Editorial: Courage on heroic journey

By Andrew Austin


It must take tremendous courage and strength of will to pull yourself back from death's door.

The front page lead in yesterday's Hawke's Bay Today told the incredible story of Richard Goodley, who was involved in a horrific crash with a truck on Pakowhai Rd earlier this month.

We were able to publish a photograph of him sitting up in his bed at an Auckland rehabilitation unit, with a slight smile on his face.

It has been quite a journey for the 34-year-old Hawke's Bay man.

It started as a normal Friday afternoon for Mr Goodley and his partner Sarah Lister. They were on their way to pick up their 16-year-old son Nathan from school when they were involved in a crash with a truck. Details of the accident are still not clear, but Ms Lister told us at the weekend that the crash would have been head-on if Mr Goodley had not swerved at the last moment. His swift reaction meant that the impact of the accident was on his side of the car and his partner was able to escape unharmed.

She says a doctor and ambulance staff had real concerns about Mr Goodley's chances of survival and, if you look at photographs of the wrecked car, you can see why.

He certainly has endured a lot since May 4 - suffering brain injuries, shattered eye sockets, nose and femur, and multiple breaks to his arm. He also had to have a tracheotomy to help him breathe.

What an awful experience.

I was once involved in an accident and, looking back on it now, I was probably lucky to walk away with minor concussion. I was young - probably 24 - and driving through a rural area from one city to another in South Africa's Eastern Cape. It was late one night, but (before you ask) I had not been drinking and I was not racing. As I followed the gentle turn of the road, a small animal appeared out of nowhere. I saw it at the last moment and I did what I have now been told never to do for small animals - I swerved. The car spun off the road and, as soon as my right back tyre hit the gravel next to the tarseal, it burst. This caused the car to roll, I think it was twice, before coming to rest in a paddock next to the road. What saved me, and my passenger, was our seatbelts. We were slightly sore but none the worse for wear. The panelbeater said it was the cleanest roll he had ever seen.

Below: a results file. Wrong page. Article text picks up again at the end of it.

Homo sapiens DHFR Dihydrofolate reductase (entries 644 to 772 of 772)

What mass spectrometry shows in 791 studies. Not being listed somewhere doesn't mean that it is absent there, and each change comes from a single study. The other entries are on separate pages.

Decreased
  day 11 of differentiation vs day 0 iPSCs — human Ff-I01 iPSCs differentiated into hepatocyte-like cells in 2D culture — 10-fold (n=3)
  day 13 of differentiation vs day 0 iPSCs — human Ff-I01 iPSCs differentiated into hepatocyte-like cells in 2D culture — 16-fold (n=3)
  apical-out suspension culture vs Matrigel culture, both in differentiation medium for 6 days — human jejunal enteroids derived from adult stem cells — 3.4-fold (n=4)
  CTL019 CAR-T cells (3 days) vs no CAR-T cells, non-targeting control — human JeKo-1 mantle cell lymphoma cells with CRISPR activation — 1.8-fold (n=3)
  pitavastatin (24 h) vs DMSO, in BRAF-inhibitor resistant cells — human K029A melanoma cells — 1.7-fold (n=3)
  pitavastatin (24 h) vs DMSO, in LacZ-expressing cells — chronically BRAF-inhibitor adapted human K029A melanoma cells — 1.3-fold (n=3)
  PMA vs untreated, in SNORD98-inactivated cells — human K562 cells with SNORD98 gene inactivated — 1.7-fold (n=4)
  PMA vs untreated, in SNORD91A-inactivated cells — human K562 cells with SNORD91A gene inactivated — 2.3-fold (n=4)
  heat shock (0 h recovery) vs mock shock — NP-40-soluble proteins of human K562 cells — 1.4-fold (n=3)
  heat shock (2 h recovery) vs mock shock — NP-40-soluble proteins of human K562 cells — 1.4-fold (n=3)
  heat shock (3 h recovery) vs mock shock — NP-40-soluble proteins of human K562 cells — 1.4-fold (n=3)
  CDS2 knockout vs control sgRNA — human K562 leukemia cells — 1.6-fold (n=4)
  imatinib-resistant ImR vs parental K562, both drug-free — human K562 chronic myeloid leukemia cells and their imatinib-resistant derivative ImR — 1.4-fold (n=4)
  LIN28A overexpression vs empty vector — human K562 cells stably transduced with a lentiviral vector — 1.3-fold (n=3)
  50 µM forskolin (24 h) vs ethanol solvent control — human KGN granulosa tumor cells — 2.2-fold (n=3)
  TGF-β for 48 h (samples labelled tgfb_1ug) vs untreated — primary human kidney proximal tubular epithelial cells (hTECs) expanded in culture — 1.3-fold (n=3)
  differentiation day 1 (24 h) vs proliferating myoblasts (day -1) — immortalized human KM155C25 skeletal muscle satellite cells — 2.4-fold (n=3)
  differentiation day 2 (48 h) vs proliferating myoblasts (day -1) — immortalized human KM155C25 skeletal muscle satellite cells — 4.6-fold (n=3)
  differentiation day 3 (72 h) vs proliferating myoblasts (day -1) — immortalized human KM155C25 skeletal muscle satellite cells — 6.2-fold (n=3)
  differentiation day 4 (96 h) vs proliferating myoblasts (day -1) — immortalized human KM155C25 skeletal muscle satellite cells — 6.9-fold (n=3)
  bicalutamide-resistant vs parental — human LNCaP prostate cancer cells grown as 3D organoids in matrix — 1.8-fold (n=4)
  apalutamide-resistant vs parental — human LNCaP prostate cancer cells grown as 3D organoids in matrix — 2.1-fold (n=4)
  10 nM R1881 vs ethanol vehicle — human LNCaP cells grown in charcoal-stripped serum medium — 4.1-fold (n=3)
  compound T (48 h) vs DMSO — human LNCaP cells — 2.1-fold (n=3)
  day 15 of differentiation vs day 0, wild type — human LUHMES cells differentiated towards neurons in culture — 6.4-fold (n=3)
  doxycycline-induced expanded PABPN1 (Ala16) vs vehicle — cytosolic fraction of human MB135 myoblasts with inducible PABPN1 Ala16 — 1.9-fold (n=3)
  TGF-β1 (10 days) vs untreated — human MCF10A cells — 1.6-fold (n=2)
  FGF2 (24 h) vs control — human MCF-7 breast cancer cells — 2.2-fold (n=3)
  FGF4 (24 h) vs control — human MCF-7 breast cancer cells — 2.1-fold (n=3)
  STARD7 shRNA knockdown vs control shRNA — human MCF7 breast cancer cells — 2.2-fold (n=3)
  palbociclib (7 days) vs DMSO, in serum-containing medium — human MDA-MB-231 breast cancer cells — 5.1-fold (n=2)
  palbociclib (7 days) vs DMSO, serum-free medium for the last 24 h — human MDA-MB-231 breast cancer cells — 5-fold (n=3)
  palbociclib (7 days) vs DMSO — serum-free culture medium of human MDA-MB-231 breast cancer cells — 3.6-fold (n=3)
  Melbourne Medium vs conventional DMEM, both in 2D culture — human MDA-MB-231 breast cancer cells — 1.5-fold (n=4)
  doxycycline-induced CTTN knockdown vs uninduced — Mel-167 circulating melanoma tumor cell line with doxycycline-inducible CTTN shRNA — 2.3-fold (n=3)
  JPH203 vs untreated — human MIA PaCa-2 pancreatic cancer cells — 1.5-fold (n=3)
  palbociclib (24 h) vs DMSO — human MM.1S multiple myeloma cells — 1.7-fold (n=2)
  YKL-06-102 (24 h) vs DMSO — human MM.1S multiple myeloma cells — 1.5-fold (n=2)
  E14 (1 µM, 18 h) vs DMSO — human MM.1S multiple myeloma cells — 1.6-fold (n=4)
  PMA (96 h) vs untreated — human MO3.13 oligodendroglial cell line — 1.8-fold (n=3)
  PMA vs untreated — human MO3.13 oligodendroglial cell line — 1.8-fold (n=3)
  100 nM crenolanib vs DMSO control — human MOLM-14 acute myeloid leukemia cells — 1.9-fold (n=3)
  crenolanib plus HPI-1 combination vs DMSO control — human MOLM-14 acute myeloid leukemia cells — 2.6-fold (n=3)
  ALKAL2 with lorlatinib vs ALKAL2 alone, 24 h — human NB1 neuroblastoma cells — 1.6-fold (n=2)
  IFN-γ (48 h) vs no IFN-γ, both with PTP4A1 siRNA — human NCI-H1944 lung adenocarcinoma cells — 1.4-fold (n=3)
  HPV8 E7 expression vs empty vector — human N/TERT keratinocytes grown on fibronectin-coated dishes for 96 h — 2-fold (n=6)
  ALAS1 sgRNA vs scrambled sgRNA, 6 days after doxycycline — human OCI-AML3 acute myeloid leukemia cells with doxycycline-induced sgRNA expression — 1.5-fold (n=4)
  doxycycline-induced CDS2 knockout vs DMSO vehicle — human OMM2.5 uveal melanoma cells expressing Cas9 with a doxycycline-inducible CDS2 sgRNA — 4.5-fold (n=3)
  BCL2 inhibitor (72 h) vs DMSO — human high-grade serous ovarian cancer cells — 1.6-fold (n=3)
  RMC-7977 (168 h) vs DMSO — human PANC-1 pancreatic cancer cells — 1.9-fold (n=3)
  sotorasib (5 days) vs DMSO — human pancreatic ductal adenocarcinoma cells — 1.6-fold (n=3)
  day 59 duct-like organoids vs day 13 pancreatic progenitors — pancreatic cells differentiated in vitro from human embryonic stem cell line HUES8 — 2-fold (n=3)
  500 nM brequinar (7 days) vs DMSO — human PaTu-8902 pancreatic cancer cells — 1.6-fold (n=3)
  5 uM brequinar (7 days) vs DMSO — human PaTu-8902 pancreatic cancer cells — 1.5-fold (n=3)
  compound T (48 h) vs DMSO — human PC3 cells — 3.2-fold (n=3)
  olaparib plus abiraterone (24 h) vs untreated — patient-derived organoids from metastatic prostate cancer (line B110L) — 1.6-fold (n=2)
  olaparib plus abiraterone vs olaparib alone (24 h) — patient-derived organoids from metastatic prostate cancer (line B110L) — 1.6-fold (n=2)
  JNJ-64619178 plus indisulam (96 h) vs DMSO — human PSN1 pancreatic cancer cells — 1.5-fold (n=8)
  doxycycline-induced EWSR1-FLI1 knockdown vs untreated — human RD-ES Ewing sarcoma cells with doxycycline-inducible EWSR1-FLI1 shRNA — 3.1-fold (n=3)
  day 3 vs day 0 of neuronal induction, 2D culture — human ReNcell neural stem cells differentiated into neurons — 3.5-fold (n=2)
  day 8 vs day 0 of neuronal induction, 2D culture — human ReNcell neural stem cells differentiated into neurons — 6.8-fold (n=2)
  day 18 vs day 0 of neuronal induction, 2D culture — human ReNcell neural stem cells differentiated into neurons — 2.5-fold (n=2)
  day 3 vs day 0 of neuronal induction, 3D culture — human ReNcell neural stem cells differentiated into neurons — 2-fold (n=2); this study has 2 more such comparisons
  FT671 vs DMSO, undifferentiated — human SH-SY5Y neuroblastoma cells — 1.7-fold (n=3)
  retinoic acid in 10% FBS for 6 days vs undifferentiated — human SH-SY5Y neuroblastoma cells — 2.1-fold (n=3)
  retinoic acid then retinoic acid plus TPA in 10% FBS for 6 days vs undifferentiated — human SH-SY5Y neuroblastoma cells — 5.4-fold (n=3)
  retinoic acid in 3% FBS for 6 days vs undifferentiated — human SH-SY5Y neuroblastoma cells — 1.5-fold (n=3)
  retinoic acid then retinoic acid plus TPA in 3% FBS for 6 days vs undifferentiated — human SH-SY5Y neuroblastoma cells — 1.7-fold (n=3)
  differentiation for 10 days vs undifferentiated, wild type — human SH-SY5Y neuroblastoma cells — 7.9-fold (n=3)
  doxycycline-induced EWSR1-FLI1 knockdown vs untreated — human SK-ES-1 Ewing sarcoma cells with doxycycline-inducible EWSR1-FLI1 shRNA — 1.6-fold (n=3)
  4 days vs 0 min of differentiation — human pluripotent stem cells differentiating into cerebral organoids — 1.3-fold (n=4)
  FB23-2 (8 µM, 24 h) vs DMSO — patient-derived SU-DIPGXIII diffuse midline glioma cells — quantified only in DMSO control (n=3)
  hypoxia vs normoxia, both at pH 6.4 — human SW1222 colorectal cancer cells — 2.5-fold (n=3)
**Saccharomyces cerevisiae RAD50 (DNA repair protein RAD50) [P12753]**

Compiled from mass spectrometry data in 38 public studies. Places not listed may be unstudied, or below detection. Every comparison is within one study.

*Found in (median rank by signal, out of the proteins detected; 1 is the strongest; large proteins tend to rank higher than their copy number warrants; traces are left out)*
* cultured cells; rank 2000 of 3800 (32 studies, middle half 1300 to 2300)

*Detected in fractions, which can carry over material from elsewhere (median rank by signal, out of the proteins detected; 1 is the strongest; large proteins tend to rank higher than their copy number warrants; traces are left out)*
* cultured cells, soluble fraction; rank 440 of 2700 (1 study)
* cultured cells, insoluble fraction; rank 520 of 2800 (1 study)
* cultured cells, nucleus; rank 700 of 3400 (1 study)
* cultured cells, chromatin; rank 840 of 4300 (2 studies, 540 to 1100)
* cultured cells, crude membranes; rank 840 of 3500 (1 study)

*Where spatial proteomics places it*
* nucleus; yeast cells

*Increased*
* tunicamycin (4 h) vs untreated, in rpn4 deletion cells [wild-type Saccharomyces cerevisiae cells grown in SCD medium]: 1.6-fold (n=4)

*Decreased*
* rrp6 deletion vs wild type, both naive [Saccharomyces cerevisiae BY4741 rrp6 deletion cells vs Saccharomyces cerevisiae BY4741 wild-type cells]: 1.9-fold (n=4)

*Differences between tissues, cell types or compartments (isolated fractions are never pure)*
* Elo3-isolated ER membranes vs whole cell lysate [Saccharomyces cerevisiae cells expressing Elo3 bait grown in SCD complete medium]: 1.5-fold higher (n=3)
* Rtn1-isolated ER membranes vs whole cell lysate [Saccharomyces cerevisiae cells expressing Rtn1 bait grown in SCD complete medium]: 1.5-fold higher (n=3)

I sometimes think about that accident, especially when I read about fatal car accidents. The phrase that comes to mind is: "There but for the grace of God, go I."

Richard Goodley is a brave man and the fighting spirit he has shown during this tough time is an example to us all. He has a long way to go but, going on the determination he has shown so far, I am hopeful he will have some normality back in his life at some stage.

He deserves it.

- HAWKES BAY TODAY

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